Andy Lancaster reflects on how we learn and makes comparisons with how we shop for food
Food retailing is being turned upside down!
Who could have predicted the rise of Lidl and Aldi and the related challenges faced by Asda, Morrison’s, Sainsbury’s and Tesco?
It would be easy to think the swing is primarily about discounting, but that would miss other key factors reshaping our food shopping habits.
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There is the growing impact of online companies such as Ocado with 20 per cent of UK people now shopping online for food each month1. Adverts are springing up for pre-selected meal boxes to ease the effort for busy people. Digital sites also save your preferences and baskets for the next shop.
The rise of online grocery companies has surprisingly improved the fortunes of smaller convenience stores, with online shoppers favouring a quick stop at a corner shop for ‘top ups’.
The colossal sums of money invested by some companies in out-of-town mega-supermarkets have not proved a sound outlay, with garage-based micro-markets now capturing a significant food spend.
There is also a growth in occasional high-quality purchases at artisan food markets or delicatessens.
On the surface it may seem a complex picture, but the message is simple; consumer behaviour and demand has changed.
Customer choice now drives the agenda, not powerful providers.
Workplace learning is also going through a revolution and the synergies with the shifts in grocery shopping are uncanny.
Learners are rightly gaining a greater say and control in what and how they want to learn; the provider no longer dictates the diet!
Many organisations took advantage of large, mega-stocked learning management systems with hundreds of courses designed to meet every need, but they’ve actually proved untargeted and underused. Less often proves to be more and with learning ‘aisles’ so full of products, it’s often hard to know where to start.
We no longer enjoy being overloaded with so much content that we can hardly cope, preferring a more agile experience grabbing essential learning needs for the day. Bite-size is a much healthier response to satisfy a learning pang!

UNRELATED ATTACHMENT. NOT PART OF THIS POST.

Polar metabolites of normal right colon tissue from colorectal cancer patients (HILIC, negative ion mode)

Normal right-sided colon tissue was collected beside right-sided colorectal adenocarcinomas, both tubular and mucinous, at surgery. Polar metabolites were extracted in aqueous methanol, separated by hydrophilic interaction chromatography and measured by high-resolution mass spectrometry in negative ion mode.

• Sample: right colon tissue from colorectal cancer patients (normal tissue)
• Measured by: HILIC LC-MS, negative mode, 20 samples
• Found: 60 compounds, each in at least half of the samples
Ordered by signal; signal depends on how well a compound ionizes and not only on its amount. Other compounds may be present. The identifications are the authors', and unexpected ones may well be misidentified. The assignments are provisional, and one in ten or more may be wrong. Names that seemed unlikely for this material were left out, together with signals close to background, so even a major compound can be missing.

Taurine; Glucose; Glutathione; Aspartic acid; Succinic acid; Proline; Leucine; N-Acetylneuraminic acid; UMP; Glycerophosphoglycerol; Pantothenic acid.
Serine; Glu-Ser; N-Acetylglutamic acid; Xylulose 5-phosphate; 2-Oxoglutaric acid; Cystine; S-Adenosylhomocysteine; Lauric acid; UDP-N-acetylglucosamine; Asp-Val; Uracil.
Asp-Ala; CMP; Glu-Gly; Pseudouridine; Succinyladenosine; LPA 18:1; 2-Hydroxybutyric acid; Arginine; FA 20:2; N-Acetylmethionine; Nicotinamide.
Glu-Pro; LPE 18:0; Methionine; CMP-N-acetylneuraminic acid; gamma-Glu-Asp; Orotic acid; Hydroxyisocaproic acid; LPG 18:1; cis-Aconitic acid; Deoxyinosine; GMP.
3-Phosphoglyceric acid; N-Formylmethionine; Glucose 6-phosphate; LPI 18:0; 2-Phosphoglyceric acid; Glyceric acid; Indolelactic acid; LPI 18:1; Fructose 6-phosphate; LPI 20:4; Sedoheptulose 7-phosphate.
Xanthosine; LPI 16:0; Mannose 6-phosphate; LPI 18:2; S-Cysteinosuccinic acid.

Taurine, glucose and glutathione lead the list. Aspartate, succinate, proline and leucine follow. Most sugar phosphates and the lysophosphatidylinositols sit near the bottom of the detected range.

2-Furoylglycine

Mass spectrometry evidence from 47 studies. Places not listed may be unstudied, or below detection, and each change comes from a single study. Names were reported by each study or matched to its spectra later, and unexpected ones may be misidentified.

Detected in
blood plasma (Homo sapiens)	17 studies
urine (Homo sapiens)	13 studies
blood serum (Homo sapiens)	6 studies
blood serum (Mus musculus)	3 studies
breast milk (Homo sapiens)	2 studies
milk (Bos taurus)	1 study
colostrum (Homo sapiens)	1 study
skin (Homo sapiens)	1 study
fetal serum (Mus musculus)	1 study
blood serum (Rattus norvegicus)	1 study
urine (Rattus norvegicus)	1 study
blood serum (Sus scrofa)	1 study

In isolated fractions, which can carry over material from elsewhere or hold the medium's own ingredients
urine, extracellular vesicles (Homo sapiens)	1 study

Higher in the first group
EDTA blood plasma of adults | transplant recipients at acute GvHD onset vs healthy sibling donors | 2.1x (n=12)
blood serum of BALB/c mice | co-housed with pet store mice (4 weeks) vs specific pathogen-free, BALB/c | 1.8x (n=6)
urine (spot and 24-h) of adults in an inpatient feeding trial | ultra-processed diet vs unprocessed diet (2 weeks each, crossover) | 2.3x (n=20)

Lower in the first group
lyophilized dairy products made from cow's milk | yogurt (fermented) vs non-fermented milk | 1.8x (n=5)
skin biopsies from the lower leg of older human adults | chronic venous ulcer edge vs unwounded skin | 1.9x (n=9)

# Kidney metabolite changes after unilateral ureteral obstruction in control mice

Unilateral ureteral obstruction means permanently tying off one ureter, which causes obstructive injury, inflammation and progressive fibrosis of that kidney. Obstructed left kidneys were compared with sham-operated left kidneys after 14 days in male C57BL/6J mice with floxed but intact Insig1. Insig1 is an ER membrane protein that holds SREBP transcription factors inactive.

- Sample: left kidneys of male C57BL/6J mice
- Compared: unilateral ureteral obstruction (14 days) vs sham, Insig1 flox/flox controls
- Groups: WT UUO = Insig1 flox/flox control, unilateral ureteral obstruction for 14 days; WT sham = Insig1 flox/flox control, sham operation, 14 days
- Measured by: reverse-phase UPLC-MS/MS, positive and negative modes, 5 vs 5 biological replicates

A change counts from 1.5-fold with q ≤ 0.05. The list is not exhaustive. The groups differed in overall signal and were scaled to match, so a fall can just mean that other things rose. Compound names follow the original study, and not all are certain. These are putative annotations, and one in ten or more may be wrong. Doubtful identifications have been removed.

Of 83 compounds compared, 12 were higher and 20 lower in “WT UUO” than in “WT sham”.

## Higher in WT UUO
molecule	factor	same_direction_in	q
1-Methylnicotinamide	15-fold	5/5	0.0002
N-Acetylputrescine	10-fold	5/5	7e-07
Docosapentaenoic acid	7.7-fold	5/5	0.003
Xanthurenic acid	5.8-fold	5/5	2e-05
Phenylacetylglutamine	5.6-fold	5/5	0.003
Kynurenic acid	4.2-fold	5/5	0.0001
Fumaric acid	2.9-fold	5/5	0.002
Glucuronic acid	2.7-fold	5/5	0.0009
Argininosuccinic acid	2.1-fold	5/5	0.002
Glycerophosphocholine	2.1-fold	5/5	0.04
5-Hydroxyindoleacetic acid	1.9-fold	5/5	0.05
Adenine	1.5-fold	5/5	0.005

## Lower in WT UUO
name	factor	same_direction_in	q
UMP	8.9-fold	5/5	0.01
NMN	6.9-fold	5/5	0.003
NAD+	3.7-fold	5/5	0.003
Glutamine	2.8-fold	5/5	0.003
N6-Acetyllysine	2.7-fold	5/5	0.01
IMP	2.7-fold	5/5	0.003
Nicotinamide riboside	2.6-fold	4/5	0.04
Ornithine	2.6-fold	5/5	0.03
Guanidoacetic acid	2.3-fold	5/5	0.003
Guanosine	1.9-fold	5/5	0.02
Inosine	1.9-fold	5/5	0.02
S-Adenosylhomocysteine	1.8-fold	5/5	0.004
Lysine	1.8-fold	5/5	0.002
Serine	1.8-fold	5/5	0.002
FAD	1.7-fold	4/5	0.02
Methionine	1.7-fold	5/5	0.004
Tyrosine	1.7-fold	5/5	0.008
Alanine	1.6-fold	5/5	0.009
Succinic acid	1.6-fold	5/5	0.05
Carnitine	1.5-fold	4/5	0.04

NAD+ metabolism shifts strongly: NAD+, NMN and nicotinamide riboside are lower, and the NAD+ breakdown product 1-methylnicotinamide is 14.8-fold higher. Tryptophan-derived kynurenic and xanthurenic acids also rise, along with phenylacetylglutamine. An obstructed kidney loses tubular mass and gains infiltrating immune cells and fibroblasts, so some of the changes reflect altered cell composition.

There was a time when we defaulted to expensive learning solutions created by subject experts but now there’s a drive for more cost-effective solutions, especially with tight budgets. These products may not have all the bells and whistles of more costly counterparts, but economy options are proving surprisingly appetising and nourishing even if we don’t always recognise the names.
With life so busy, it’s often too costly in time and fuel to drive somewhere for a face-to-face learning option. Digital is increasingly proving more convenient with a wide offer of online solutions that can be accessed just in time, whenever and wherever its suits. Not only that, the intelligent web suggests other linked learning that may be of interest, all without me getting out of my chair.
Then sometimes we need to get the essentials in-the-flow as we go. We may be focusing on driving to a destination or goal and it’s better to grab the necessary learning en route.
The rise of cost-effective, agile, bite-size and digital instruction doesn’t mean that I can’t have the occasional treat where I engage with a true learning artisan who can offer a quality experience well worth the spend!
I often get asked where to look to help shape learning strategy and I’m inclined to think about business alignment, emerging technology, neuroscience or applying insights from data.
But, I never would have imagined suggesting a look at trends in retailing. But then again it may provide real food for thought …